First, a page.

After learning about all of the keywords, mechanics, and color combos of Mythgard, and finishing up the story, I kicked myself out of the PvE nest and started taking a look at deck building. As I mentioned, there are a ton of ways to build decks in this game, I didn’t have a very expansive collection yet, but I did own a good amount of small aggressive units in the Red and Blue colors, so I started there. It was a little hard to feel good about my deck at first, because I didn’t have enough Essence – the material used to craft cards – to make many cards at first, but after completing a few quests and busting a few packs, I was able to make something decent. Most of the quests aren’t too difficult to complete, and they will often net you about 2 packs a day for completing them. I did feel like the Essence costs were a little high, being 50 for a common, 100 for an uncommon, 500 for a rare, and 2500 for a mythic rare. I did do some strategic dusting of cards that I evaluated to be weak in order to craft the cards I wanted, which is a nice feature. I will also say that even though rare and mythic rare cards are pretty expensive to craft, the maximum you can put in your deck for each rarity is four common, three uncommon, two rare, and one mythic, so you will never have to spend more than 2500 on a mythic card.
Eventually, I completed enough quests and opened enough packs that I was able to branch out and try a new deck. It wasn’t anything crazy, but I was very proud. It was a Blue deck that dipped into green for Spellflux Cauldron and Gallows Boy that went and then pumped up the whole board with spells. It’s a lot of fun, and something that I really enjoy, but I am still looking forward to trying out new decks!
The rest of the time I have spent in the game so far has been in the PvE Brawl and PvP Queues. Draft doesn’t really interest me, but I really like gauntlet, since its a way to earn tokens which add up to give you rewards. It’s tough to say how good the meta game is, or how balanced the cards are, because, there are currently only about 500 players in alpha right now, if I have my numbers right, which, for a card game, is a very small sample size. That being said, the developers appear to be trying very hard to make sure everything is balanced, and are consistently tweaking and tuning cards, and will add a whole swath of cards once the new color, Purple, is released.
The Economy of a CCG has become an integral part of the genre, and can make or break a game. Obviously, Digital CCGs aren’t meant to be free-to-play for every single player, or the parent company would make no money and the game would die. This makes a developer walk a fine line between making the game accessible to budget minded newcomers and pay-to-play consumers alike. So how accessible is the game in a free-to-play environment? My answer is….ok? It’s hard to say, but, I think it’s doable, with a little dedication. With every win in PvE Brawl, you get 50 coins and a common card. A single pack costs 1200 coins, and a common can be dusted for 10 Essence. This means, that solely based on free to play PvE games, you will essentially play 24 games for one pack, and 240 Essence. Add in quests and you can probably make that into two or three packs a day, if you aren’t grinding super hardcore, more so if you are. The first few quest you do are also a little bit easier and meant to be completed as you are learning all the game modes. These will net around 5-6 packs as well. This isn’t an unreasonable pace to procure new cards relative to other Digital CCGs like Hearthstone or Eternal. But what if you are paying to play?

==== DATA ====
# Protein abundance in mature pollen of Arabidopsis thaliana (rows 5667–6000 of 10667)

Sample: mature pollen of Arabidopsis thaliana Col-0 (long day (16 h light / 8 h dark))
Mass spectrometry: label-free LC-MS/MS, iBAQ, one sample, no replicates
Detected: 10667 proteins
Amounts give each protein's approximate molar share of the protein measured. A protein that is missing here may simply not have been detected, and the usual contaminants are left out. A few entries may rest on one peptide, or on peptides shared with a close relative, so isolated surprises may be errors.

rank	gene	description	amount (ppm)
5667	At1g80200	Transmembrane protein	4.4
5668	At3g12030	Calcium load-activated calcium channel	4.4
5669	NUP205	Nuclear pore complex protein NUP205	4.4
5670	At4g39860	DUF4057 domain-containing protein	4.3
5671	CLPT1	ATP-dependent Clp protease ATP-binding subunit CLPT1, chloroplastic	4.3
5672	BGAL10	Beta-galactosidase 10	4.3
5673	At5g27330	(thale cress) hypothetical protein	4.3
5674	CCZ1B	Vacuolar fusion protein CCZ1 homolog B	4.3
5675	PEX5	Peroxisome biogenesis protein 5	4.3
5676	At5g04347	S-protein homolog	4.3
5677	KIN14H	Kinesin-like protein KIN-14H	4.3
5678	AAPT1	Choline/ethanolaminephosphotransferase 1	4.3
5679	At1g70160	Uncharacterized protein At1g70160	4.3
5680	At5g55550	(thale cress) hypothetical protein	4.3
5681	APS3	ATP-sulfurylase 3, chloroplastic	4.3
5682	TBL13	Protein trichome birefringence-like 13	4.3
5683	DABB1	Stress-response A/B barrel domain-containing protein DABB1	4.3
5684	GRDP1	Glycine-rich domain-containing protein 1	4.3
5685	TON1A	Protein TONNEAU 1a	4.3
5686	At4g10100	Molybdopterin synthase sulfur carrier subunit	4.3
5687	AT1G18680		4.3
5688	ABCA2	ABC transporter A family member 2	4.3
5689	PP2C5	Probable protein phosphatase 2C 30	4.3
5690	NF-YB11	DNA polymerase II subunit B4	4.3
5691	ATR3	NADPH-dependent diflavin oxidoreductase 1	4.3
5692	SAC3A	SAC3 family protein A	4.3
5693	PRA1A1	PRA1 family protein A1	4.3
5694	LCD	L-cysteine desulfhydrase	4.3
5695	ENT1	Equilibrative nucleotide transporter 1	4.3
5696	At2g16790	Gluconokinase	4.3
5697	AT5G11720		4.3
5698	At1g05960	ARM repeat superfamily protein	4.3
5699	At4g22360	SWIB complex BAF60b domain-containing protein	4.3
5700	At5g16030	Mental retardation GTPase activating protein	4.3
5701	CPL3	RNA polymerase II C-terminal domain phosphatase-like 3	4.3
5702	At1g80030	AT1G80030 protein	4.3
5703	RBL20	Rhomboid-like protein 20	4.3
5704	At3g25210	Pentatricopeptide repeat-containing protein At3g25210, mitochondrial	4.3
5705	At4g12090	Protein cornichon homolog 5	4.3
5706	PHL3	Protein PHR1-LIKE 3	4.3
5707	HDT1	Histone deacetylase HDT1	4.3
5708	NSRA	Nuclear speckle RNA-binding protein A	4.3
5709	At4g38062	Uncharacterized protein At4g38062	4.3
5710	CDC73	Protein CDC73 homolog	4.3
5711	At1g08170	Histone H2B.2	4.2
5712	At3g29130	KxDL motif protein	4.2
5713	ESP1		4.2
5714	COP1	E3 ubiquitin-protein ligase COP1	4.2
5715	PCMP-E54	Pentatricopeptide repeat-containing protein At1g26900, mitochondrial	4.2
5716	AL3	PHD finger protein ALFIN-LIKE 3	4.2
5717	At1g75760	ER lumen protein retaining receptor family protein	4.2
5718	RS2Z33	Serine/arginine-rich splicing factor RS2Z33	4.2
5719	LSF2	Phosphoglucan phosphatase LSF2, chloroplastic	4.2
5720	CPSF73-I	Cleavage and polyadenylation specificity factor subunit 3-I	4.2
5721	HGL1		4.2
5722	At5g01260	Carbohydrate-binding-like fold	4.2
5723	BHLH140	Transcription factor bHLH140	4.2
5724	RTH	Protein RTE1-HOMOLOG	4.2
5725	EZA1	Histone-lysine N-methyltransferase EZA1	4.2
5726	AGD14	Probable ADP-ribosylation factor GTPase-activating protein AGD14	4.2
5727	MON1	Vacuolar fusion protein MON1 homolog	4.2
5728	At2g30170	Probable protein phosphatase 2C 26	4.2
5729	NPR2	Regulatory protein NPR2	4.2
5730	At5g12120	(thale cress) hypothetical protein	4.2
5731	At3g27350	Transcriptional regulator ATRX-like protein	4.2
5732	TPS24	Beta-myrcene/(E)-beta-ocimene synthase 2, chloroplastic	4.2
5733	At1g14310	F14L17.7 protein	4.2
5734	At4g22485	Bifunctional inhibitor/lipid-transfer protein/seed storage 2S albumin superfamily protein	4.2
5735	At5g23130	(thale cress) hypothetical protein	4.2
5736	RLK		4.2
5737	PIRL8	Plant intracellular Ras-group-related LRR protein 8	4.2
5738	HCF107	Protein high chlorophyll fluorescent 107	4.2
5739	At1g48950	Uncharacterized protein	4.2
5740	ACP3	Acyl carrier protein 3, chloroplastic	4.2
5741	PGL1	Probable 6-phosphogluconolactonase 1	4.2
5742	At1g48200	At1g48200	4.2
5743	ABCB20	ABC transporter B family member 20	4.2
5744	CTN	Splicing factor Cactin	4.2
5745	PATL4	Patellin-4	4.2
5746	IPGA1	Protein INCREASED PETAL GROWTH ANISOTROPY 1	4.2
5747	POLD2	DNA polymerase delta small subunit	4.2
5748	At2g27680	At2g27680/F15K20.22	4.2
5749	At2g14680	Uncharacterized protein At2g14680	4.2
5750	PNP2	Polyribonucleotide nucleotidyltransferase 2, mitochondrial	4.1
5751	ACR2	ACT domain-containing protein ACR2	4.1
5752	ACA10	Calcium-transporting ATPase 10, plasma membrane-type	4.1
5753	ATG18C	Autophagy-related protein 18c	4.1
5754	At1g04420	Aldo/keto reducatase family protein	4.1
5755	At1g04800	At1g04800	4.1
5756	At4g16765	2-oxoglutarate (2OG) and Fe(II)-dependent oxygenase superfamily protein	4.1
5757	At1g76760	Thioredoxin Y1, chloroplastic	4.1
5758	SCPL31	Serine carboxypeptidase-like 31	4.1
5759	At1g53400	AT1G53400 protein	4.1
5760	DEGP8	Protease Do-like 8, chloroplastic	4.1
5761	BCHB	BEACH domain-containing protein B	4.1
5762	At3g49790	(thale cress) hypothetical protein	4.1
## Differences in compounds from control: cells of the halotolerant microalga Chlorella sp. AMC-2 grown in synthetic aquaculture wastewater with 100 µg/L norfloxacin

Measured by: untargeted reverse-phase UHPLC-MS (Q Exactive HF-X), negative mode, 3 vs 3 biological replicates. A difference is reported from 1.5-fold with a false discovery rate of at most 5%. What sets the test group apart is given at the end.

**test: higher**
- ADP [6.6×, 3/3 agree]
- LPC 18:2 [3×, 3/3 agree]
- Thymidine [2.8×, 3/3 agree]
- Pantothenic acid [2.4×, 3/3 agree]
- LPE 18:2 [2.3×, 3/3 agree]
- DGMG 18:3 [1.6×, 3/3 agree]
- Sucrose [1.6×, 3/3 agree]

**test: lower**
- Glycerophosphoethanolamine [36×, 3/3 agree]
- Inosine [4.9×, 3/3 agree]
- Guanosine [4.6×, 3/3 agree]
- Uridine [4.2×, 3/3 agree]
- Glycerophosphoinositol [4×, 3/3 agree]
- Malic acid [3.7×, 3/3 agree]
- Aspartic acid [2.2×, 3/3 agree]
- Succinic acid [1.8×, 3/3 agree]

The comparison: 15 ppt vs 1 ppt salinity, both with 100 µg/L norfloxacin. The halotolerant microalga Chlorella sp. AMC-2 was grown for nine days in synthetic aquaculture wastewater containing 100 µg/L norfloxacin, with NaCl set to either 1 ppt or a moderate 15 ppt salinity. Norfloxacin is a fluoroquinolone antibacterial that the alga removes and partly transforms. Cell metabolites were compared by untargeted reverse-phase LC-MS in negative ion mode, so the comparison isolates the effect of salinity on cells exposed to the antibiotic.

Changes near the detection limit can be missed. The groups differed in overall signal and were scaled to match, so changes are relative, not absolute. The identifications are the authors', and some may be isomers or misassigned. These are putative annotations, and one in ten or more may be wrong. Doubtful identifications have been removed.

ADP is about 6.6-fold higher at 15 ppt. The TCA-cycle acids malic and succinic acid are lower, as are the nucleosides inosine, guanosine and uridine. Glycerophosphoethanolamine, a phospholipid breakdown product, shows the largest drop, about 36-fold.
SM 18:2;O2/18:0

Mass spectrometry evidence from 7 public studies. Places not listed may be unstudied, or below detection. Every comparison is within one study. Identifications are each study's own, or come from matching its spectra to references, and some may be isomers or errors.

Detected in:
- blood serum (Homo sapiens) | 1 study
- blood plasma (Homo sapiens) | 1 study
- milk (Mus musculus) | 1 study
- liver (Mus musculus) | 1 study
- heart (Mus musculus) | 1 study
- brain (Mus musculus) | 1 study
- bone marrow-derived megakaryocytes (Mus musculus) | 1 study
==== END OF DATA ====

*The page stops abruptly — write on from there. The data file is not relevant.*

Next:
For five dollars, you can get a starter pack, which gives you some Mythril (premium version of coins that can buy you packs and other premium things) and five packs, which is a great deal. For twenty dollars, you get 2500 Mythril, which, at 150 Mythril per pack will get you seventeen pack, meaning that packs end up being 1.20 a piece. Again, this is a reasonable rate, considering that hearthstone packs are at a similar base rate, if not slightly more expensive than Mythgard.
At the end of the day, The Economy is fair and it’s completely plausible to grind out a good collection without spending much (if any) money, though if you want to have multiple competitive decks quickly, you might have to spend a little money. The good news is that you can probably get away with spending forty dollars or less.
Mythgard is awesome. I really enjoy all of the elements of the game, though there is definitely some progress to be made. The story can be more fleshed out, which I suspect they will do when the game actually launches. The mobile client isn’t perfect either, and I suspect that they should change the sizing and visibility of some visual aspects of the game. I am, however, confident that these minor changes will be made well before the game goes into full release. I am very excited to see where the game goes from here, and look forward to how the growth of the player base will affect the game.
Thanks for reading! See you next time, and be sure to check out the other content on Team Rankstar!
Have any questions, comments, or suggestions? Hit me up on twitter @Tchamber5!